So how do you perform simple calculatino which go beyond inpu1+inpu2+input3?
Input1*(search table for value)/ ( Input1*(search table for value))+(Input2*(search table for value))*100?
Right now I simply use some custom states, but it might be even easier then that.
Well, because there are some limits to how fancy you can get in the expression editor (and there’s no parentheses, and expression evaluation works purely left to right), it’s often easiest to just do the computation in multiple workflow steps (as you’re doing) rather than struggling with rewriting your math to work the Bubble way.
There’s very little performance difference in most cases, anyway (as long as you’re kerping your intermediate values in the page — I.e., in custom states — rather than pushing them back up to the database).
@SenorPelota Out of the simpler built-in calculations, ‘calculate formula’ > ‘calculate sumproduct’ is pretty nifty for carts and other financial calculations.
You can try to use the math.js plugin. That would allow you to do some complex calculations.
Thanks all for the suggestions. @paritosh.mehta19 that is a really good option, I rejected the plugin way a bit because of adding a potentital other API call for such a straight forward ( relative) simple calculation. This one is local, I am defenitely going to check it out. @keith For the moment I’m staying with the custom state option for the calculations. Not fancy, but it does what it is supposed to do. Sometimes hearing the chosen method is the right one is almost as handy as hearing a new method ;)…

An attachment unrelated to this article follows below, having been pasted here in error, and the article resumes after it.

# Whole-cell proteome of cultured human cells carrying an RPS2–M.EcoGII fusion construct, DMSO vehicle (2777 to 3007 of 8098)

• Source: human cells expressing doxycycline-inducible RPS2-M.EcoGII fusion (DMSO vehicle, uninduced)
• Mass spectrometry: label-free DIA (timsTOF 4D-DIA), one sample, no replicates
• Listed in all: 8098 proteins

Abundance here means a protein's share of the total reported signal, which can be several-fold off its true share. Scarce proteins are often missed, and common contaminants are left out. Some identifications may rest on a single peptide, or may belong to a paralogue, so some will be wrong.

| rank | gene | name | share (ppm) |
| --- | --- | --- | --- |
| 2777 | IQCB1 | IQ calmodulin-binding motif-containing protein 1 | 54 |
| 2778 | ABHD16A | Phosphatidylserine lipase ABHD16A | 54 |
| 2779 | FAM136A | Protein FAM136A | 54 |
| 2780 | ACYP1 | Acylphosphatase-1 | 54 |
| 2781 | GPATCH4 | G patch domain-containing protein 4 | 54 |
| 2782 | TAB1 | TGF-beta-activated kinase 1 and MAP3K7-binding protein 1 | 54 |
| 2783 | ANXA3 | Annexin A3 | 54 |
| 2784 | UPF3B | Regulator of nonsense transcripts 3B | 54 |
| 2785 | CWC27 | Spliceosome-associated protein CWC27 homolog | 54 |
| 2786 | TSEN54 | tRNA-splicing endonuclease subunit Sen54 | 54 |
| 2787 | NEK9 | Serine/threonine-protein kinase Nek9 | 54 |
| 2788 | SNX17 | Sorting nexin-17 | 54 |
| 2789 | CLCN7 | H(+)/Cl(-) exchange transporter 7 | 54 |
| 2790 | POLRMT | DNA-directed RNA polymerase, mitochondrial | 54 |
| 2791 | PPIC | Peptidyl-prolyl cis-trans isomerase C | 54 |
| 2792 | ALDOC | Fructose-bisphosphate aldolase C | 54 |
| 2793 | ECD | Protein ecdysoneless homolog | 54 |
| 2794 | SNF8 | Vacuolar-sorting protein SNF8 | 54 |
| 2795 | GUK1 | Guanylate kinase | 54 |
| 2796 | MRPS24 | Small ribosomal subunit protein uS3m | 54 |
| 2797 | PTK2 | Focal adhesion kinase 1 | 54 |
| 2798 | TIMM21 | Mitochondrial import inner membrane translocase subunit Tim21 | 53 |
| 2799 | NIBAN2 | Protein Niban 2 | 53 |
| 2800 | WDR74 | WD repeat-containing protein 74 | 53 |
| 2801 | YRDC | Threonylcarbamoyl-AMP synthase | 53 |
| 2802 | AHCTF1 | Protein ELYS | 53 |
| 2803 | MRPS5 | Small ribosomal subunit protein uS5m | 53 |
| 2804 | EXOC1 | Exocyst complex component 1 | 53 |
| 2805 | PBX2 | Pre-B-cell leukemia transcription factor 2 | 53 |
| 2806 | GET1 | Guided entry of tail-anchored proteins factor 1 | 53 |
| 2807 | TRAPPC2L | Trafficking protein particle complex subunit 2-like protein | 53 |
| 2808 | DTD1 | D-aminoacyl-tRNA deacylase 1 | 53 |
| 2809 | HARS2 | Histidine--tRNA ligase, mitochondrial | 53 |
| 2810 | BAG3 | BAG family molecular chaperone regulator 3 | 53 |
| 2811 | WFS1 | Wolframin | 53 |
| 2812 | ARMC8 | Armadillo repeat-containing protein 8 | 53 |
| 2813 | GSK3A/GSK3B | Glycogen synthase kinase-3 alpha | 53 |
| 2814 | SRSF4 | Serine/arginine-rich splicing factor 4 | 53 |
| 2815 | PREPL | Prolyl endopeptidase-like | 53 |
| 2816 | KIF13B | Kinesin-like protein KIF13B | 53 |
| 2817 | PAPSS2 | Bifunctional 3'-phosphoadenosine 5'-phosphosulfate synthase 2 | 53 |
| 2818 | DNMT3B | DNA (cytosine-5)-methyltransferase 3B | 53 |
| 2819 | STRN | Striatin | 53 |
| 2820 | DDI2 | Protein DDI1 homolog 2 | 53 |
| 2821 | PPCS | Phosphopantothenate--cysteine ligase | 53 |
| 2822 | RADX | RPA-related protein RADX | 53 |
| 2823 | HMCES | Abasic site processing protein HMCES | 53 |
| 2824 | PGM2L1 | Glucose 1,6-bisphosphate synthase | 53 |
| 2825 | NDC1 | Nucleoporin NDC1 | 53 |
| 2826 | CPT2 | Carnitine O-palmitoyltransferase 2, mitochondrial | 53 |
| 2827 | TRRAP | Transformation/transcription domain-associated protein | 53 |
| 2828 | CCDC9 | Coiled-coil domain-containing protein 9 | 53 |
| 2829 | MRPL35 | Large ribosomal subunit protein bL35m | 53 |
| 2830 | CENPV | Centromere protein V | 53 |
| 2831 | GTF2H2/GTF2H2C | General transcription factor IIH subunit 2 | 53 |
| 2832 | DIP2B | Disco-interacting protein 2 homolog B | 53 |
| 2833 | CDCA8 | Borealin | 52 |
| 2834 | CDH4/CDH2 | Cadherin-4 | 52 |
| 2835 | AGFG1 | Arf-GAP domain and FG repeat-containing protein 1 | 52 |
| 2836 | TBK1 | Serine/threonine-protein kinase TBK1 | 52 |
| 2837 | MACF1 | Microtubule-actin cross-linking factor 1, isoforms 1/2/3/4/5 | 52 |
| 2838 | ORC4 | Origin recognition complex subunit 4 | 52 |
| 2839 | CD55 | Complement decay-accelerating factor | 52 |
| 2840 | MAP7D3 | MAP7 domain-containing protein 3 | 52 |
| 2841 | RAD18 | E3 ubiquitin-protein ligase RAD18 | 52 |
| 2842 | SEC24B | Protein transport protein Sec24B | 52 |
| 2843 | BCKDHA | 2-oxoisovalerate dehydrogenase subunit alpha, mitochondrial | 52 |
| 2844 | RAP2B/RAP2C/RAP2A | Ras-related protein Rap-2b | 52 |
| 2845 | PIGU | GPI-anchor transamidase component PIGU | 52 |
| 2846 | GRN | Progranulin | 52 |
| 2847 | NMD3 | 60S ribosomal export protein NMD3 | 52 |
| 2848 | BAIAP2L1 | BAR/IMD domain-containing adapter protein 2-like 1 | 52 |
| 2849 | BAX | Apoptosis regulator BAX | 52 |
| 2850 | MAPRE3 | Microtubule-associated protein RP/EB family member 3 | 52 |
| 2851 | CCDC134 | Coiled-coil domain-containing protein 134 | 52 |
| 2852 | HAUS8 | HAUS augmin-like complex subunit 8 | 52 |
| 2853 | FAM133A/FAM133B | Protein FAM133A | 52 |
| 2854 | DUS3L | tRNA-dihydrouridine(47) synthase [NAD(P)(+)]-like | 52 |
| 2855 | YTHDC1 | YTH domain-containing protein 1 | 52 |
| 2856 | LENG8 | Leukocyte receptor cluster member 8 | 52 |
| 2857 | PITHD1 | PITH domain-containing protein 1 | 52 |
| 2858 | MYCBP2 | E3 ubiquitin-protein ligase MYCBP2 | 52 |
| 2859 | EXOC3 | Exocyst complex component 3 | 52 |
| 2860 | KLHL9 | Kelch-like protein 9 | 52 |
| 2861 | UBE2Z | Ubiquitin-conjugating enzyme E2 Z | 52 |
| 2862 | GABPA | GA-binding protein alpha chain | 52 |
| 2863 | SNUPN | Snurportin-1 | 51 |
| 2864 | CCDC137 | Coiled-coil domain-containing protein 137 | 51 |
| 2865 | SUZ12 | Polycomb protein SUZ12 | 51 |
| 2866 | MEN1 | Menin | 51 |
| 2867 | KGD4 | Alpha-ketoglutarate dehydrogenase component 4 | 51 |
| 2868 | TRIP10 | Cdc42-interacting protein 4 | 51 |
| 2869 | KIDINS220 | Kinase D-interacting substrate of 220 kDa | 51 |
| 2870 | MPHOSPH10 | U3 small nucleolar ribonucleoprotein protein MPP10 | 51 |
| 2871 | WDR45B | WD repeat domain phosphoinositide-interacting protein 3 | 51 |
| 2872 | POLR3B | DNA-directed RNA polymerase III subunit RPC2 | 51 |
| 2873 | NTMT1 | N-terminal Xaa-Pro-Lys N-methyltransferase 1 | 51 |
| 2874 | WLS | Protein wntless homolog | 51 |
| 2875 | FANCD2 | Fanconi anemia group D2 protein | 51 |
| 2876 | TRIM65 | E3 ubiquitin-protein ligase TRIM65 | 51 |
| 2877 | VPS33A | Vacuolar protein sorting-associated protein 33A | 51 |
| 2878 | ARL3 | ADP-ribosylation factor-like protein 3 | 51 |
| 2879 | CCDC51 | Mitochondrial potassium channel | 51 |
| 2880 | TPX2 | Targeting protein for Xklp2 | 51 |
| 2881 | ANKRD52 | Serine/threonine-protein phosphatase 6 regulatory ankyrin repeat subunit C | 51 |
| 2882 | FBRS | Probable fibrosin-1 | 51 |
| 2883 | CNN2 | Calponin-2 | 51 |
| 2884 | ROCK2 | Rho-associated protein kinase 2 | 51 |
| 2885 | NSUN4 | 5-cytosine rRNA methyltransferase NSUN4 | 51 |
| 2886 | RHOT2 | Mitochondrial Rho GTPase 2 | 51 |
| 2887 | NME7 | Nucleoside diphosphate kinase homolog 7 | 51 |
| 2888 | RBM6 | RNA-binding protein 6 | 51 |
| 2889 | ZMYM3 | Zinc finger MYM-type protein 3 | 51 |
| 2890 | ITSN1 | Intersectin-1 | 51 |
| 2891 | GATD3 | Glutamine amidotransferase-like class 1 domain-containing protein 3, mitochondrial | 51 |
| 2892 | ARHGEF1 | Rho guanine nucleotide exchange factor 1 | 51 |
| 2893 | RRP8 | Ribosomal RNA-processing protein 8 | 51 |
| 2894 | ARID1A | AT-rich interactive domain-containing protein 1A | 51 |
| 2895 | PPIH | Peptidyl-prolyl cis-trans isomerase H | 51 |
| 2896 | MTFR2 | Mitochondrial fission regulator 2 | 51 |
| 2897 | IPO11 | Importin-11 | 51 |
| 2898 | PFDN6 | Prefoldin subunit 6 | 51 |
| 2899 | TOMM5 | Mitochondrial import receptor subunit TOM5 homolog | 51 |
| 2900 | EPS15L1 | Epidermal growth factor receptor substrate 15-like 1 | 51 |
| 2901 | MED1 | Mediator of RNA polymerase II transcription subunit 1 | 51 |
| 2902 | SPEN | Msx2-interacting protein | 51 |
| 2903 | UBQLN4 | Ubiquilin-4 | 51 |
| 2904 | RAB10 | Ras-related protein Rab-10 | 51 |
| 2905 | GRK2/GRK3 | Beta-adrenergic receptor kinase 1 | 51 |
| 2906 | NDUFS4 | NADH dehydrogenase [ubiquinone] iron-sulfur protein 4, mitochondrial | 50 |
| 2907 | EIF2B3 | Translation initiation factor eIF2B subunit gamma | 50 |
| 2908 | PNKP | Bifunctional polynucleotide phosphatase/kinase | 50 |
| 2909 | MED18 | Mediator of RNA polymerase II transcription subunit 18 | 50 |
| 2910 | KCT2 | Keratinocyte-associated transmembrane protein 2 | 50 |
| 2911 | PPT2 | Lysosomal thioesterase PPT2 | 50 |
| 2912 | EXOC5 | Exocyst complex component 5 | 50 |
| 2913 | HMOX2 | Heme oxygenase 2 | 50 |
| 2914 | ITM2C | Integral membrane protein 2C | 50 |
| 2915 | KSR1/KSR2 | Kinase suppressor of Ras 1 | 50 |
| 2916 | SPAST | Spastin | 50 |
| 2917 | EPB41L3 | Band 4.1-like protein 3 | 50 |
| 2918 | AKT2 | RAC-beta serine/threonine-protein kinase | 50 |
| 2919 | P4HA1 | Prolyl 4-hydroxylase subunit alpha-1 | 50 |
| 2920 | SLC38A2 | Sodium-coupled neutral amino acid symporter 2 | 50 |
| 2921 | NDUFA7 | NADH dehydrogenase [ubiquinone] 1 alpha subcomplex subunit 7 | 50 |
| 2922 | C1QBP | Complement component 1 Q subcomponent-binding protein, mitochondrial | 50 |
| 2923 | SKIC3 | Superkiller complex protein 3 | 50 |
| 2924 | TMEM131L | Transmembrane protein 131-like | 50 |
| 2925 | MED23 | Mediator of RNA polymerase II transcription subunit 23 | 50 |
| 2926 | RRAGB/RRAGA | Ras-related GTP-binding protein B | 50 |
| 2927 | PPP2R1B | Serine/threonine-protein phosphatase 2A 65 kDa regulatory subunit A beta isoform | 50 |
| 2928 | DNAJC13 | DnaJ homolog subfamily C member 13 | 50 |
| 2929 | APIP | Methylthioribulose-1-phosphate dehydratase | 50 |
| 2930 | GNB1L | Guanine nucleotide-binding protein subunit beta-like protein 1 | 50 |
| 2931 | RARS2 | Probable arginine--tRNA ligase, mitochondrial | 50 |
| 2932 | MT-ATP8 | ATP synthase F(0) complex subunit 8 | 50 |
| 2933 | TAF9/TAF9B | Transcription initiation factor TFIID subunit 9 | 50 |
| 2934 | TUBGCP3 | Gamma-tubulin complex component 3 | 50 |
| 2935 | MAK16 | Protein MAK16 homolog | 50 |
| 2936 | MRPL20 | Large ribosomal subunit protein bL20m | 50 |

@Neerja. Still waiting for the first usecase where I need to add lists together, but I presume I will be adding charts not for to long. Thanks for the tip!
P.S: Nobody picked up on my incidental super funny typo ( Calculatino). Caramba!
That would be a great name for a “Mathletics” team, for sure.
var a = something
var b = something_else
a = a^2
b = b^2
var c = a+b
c = c^0.5
(The above being a very long-winded and funny way of solving the Pythagorean theorem.)
Sure, you could write:
return (something^2 + something_else^2)^0.5
… but is there really any measurable performance difference? Not unless you’re iterating that a LOT of times.
And since — in Bubble — iteration is more or less prohibited, it’s just kind of not a big deal.
Edit: though I would probably silently judge the author of those 6 Element > Set State steps (that would be the Bubble equivalent) as something of a goofball.